Boris Korolyov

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Boris Danilovich Korolyov
Portrait of Boris Korolev.jpg
Born12.28.1884 (1.9.1885)
Moscow, Russian Empire
Died18 June 1963(1963-06-18) (aged 78)
Moscow, U.S.S.R.
NationalitySoviet
EducationLomonósov Moscow State University: Faculty of Physics and Mathematics (department of natural science) (1903– ); Faculty of History and History of Art
Moscow School of Painting, Sculpture and Architecture (in the class of S. Volnúkhin) (1910–13).
Known forMonumental sculpture
MovementRealism, Impressionism, Cubism

Boris Danilovich Korolyov (Russian: Борис Данилович Королёв; 1884/85–1963) was a Soviet sculptor-monumentalist, teacher and public figure.

Biography[edit]

As an artist Korolyov stood at the origins of the Soviet school of sculpture, its mainstream, but he also was one of the leading figures in the avant-garde movement. In 1920s he played a prime role in the realization of Lenin's plan of monumental propaganda. In his own sculptural works Korolyov combined Realism with elements of Impressionism and Cubism.

Born in Moscow and educated at the Moscow School of Painting, Sculpture and Architecture under Sergei Volnukhin, Korolyov was a committed revolutionary, deported twice for his political activity, and a leading figure of avant-garde sculpture in revolutionary Russia.

He was an active participant in the execution of Lenin's Monumental Propaganda Plan of April 1918, which encouraged the destruction of Tsarist monuments and the rapid production of Soviet-themed sculptures and bas-reliefs. Unfortunately Korolyov's rapidly produced 1919 concrete statue of Mikhail Bakunin, done in a Cubo-Futurist style and set up in Moscow, proved to be deeply unpopular and was dismantled within weeks.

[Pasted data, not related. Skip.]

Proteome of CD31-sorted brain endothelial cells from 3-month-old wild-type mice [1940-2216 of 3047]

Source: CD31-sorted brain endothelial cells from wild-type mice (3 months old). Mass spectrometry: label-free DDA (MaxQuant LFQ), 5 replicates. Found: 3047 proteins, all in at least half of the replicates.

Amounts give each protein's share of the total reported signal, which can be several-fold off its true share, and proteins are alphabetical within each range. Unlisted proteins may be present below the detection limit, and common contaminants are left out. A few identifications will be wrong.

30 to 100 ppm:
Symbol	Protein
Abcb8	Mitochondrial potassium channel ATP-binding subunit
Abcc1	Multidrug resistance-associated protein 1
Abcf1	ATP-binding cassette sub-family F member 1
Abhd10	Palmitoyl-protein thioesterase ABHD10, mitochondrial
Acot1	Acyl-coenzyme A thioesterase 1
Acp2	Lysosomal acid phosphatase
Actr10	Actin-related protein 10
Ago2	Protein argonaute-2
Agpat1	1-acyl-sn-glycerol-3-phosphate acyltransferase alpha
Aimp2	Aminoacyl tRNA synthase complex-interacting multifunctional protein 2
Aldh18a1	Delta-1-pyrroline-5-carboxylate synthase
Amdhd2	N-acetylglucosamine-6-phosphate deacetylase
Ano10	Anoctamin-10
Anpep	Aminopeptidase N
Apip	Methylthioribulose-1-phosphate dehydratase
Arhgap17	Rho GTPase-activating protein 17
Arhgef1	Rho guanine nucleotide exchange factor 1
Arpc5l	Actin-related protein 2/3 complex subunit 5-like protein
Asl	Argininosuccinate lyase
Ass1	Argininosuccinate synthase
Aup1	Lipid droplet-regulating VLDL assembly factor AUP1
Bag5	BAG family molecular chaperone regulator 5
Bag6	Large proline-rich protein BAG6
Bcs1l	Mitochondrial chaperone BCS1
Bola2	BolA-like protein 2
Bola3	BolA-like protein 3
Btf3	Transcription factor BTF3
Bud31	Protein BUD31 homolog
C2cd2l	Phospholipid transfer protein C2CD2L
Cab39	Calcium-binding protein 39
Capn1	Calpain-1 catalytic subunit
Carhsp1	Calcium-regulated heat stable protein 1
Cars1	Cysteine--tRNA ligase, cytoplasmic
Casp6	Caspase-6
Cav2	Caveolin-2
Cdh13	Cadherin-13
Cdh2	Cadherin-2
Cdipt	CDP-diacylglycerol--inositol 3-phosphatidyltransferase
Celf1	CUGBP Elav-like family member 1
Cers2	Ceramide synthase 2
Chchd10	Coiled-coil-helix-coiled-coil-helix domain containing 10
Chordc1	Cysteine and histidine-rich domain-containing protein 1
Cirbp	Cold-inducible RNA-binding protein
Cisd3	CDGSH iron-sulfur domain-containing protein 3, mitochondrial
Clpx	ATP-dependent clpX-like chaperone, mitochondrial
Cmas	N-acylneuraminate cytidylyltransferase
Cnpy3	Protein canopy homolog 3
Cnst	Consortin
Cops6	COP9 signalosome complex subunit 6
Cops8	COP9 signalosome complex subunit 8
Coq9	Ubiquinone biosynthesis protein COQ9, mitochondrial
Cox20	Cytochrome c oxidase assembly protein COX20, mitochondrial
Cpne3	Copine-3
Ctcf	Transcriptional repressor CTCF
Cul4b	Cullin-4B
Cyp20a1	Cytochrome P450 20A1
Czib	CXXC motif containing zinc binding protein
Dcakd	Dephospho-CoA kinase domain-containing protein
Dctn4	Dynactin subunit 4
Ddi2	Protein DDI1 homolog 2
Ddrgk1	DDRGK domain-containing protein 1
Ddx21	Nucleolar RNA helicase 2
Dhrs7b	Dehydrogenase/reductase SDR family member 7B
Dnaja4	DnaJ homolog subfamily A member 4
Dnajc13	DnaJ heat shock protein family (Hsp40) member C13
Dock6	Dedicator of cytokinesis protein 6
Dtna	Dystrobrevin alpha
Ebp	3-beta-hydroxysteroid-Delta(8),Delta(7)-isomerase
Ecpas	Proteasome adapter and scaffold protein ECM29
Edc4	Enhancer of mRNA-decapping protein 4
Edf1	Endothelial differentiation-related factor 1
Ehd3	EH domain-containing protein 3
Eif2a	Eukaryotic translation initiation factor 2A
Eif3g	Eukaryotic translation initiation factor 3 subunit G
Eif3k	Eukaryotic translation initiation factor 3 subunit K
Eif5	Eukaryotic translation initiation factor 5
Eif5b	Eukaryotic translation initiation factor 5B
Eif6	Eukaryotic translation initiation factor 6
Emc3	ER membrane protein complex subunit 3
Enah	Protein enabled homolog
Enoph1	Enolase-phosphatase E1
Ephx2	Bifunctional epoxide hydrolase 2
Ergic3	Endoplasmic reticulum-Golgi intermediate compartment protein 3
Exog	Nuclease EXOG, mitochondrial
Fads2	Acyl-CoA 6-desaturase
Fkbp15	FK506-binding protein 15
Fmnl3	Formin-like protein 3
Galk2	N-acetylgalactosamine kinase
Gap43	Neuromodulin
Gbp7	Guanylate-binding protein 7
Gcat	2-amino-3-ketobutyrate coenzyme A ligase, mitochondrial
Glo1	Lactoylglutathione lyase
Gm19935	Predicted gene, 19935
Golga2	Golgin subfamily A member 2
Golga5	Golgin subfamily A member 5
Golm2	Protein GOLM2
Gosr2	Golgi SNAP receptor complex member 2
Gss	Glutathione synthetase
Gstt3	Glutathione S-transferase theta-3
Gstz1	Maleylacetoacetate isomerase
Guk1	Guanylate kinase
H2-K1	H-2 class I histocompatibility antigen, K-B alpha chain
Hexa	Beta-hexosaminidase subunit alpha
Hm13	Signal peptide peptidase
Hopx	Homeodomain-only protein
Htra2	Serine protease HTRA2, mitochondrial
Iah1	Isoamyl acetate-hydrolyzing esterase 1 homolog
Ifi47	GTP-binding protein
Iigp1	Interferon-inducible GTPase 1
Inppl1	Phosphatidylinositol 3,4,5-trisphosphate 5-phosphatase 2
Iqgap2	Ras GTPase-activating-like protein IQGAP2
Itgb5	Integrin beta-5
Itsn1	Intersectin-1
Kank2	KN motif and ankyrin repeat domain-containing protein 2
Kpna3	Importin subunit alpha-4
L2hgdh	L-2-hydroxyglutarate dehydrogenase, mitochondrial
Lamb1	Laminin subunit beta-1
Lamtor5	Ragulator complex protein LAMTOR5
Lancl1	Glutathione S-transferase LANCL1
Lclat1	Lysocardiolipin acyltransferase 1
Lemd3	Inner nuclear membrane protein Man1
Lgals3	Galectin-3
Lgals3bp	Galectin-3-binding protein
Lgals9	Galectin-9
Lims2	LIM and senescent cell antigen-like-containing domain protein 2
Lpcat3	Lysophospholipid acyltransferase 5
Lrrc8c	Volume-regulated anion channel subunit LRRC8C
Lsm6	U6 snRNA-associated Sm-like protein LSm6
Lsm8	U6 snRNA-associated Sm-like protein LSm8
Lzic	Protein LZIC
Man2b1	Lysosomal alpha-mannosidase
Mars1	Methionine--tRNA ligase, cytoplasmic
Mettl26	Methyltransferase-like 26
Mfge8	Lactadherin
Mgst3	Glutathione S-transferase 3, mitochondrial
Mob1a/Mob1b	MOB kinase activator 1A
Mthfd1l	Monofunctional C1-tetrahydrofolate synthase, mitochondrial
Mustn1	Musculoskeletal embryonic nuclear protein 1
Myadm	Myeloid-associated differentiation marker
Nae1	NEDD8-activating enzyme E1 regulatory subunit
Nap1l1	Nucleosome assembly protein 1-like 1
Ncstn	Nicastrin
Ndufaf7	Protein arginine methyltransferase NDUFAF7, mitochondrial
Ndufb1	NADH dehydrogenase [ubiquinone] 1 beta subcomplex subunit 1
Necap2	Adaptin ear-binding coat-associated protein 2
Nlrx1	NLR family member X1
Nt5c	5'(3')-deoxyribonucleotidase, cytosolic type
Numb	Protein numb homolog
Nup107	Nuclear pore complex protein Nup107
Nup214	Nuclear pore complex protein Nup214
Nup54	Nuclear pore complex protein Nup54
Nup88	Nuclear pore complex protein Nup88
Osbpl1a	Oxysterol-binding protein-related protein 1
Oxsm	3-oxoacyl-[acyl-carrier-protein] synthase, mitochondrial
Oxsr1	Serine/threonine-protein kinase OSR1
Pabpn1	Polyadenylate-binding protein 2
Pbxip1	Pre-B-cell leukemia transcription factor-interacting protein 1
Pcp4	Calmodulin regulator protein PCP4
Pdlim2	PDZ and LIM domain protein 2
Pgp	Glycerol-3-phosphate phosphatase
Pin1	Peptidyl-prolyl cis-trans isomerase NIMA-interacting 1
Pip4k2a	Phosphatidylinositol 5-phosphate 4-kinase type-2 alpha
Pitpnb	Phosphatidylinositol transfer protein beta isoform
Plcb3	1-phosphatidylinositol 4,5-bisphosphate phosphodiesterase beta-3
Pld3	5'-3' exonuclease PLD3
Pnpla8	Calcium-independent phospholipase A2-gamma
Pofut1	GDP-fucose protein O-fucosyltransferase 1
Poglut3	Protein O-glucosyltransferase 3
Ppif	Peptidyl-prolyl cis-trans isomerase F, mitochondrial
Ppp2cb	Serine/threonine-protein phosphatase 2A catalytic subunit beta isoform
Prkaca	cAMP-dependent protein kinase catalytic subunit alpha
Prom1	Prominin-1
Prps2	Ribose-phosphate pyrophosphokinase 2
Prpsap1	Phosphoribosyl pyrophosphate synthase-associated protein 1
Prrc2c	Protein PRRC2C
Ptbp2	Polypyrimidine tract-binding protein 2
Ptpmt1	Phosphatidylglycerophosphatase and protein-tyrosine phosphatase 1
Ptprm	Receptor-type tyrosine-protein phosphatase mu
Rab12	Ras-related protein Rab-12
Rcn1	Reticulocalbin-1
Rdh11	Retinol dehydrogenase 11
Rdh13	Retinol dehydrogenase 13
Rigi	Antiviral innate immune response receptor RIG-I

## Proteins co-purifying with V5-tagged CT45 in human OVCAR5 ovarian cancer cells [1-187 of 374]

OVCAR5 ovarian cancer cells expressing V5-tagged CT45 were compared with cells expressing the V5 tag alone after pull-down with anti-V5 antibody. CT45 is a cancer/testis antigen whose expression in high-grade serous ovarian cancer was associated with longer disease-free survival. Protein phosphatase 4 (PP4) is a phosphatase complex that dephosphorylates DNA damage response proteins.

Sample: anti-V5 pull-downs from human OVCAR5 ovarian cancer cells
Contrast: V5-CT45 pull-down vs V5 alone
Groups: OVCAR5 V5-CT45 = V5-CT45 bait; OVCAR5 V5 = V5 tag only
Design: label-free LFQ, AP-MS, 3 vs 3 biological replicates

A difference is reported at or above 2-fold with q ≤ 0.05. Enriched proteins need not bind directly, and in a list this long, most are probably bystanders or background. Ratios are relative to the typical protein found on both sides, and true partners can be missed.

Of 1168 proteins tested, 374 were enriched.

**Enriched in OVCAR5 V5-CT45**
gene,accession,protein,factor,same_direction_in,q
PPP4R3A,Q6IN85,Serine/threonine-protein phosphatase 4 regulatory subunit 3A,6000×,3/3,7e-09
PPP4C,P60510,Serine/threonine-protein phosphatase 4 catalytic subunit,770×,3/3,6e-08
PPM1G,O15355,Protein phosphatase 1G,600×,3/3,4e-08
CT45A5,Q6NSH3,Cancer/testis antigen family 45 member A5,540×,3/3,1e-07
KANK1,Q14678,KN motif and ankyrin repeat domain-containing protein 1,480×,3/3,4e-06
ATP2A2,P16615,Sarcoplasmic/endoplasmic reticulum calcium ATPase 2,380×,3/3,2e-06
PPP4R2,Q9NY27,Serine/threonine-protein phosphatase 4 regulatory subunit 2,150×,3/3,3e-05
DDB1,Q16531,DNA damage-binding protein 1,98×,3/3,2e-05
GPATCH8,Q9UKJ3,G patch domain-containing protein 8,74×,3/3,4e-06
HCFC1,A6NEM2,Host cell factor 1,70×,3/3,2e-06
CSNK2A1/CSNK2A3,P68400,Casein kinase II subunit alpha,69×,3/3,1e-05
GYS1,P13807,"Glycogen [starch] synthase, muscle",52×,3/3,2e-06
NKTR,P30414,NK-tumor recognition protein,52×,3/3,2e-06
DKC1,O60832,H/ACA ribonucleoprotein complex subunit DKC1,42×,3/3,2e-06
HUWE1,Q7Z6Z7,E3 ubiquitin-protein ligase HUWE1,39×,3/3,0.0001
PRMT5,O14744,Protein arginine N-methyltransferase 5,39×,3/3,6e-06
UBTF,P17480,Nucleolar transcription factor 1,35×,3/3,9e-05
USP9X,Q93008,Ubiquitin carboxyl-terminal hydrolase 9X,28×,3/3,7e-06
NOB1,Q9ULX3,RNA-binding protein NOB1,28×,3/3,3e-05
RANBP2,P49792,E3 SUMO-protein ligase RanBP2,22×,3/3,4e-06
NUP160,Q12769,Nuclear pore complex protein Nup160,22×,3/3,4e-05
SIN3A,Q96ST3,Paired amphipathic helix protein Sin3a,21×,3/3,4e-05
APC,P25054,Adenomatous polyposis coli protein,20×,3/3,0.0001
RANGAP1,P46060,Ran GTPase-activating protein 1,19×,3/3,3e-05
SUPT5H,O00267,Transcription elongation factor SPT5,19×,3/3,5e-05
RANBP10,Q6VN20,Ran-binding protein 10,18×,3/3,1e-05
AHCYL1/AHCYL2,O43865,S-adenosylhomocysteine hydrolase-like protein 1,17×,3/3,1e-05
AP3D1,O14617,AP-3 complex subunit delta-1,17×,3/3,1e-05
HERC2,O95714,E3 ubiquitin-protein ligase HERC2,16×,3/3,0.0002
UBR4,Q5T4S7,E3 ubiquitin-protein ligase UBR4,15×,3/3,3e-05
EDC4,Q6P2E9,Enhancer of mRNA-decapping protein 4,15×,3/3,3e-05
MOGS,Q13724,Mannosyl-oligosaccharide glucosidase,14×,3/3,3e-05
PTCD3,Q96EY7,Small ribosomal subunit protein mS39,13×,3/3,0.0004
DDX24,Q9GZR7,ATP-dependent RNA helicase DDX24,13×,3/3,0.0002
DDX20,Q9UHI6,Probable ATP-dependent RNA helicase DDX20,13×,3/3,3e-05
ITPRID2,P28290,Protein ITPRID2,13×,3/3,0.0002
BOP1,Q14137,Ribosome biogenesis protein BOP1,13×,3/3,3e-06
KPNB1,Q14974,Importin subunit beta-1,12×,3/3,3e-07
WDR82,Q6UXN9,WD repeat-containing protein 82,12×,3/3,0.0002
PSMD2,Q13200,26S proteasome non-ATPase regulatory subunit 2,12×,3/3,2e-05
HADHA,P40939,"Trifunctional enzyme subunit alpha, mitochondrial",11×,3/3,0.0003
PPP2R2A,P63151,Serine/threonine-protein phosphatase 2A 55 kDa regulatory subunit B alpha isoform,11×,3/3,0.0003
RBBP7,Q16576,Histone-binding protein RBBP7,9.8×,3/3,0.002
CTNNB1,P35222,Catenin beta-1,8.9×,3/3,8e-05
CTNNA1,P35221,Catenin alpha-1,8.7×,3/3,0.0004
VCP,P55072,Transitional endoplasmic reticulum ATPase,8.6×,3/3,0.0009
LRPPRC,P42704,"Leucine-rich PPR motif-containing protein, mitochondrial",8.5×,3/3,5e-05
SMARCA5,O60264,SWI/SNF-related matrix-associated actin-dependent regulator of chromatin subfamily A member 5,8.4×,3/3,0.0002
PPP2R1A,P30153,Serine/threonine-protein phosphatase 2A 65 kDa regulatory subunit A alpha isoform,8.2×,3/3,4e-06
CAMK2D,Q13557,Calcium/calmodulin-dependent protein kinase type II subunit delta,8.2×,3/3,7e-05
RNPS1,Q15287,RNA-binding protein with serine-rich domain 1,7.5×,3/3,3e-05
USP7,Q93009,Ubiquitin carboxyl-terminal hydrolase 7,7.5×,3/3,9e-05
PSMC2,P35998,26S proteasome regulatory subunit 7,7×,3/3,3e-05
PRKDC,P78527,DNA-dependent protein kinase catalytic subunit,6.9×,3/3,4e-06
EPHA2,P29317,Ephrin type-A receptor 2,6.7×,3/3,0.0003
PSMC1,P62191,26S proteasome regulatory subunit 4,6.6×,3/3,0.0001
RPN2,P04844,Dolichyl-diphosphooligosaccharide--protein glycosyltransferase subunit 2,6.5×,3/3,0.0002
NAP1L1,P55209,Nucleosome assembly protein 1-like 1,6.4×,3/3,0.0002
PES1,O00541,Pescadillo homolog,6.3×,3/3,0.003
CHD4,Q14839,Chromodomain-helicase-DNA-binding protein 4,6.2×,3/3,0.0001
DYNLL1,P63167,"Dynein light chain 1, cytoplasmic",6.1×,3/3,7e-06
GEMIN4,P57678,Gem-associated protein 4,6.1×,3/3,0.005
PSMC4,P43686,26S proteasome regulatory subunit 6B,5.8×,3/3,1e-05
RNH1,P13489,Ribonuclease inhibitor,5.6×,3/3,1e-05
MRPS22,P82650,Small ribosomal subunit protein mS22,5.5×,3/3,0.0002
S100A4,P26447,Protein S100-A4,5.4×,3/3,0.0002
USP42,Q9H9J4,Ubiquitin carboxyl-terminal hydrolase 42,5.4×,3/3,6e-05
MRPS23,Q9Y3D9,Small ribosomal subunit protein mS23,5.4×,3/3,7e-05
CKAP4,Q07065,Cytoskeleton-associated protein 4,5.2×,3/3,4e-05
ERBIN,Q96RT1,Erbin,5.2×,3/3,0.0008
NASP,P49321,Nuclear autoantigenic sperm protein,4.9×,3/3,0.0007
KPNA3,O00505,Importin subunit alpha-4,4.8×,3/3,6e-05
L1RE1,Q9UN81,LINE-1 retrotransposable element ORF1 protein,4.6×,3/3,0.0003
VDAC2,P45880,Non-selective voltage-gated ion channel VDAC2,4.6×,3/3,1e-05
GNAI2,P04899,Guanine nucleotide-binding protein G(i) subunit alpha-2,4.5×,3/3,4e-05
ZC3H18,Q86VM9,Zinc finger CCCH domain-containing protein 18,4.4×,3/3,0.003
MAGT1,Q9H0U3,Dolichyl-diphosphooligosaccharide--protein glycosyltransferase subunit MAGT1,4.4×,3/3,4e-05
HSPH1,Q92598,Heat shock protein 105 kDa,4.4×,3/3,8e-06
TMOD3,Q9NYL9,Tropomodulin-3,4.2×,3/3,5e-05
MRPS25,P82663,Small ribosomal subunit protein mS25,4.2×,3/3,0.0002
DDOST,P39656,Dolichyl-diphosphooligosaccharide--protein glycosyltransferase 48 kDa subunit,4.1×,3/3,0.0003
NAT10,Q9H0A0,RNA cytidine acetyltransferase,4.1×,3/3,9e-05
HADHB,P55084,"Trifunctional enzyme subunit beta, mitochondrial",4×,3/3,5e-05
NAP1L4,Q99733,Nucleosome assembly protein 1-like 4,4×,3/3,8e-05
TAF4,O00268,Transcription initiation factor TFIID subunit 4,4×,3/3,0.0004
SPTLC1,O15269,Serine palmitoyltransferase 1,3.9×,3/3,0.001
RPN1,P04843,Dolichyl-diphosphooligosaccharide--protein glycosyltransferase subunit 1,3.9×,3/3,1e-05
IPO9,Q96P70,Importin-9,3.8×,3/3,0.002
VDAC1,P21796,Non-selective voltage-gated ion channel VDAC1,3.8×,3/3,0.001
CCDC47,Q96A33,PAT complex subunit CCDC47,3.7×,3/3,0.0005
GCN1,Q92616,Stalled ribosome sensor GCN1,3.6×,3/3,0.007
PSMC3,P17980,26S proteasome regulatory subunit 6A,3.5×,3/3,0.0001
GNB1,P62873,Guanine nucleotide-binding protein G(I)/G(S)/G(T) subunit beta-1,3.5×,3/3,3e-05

Despite changing tastes, Korolyov continued working in Cubist style into the 1920s, and became professor of sculpture at the Soviet state art school, Vkhutemas. In 2009 he was the subject of a major retrospective at the Tretyakov Gallery.[1]

Korolyov is buried in Novodevichy Cemetery.[2]

Significant works[edit]

His work includes:

  • the granite Fighters of the Revolution in Saratov, completed in 1925, with a cubist base
  • bronze and granite figure of Nikolay Bauman, Moscow, 1931
  • a number of statues of Lenin, including a bronze of Lenin in Independence Square of Tashkent, completed in 1936 and replaced in 1991

Gallery[edit]

References[edit]

  1. ^ "BORIS KOROLEV. SCULPTURE. GRAPHICS. TO THE 125TH ANNIVERSARY". The State Tretyakov Gallery. Retrieved 3 April 2013.
  2. ^ "Королев Борис Данилович". devichka.ru. Retrieved 3 April 2013.

External links[edit]

  • Online biography (in Russian)
  • Bol'shaya sovetskaya entsiklopediia (the Great Soviet encyclopedia) (3d ed., vol. 13). (1973). Moscow.: Izdatel'stvo "Sovetskaya Entsiklopediya".
  • Grabar. (Ed.). (1957). Istoriya Russkogo Iskusstva (The History of Russian Art) (Vol. XI). Moscow: USSR Academy of Sciences.
  • Latushkin (1986). Pam'yatnik N.E. Baumanu (Monument to N. Bauman in Moscow). Moscow: Moskovskiy rabochiy.
  • Fomina, Yakhont (1989). Korolyov, B.D. Iz literaturnogo naslediya. Perepiska. Sovremenniki o skul'ptore (Korolyóv, B.D. Excerpts from archives and published literary works. Correspondence. Contemporaries on the sculptor. Moscow: Sovetskiy khudozhnik.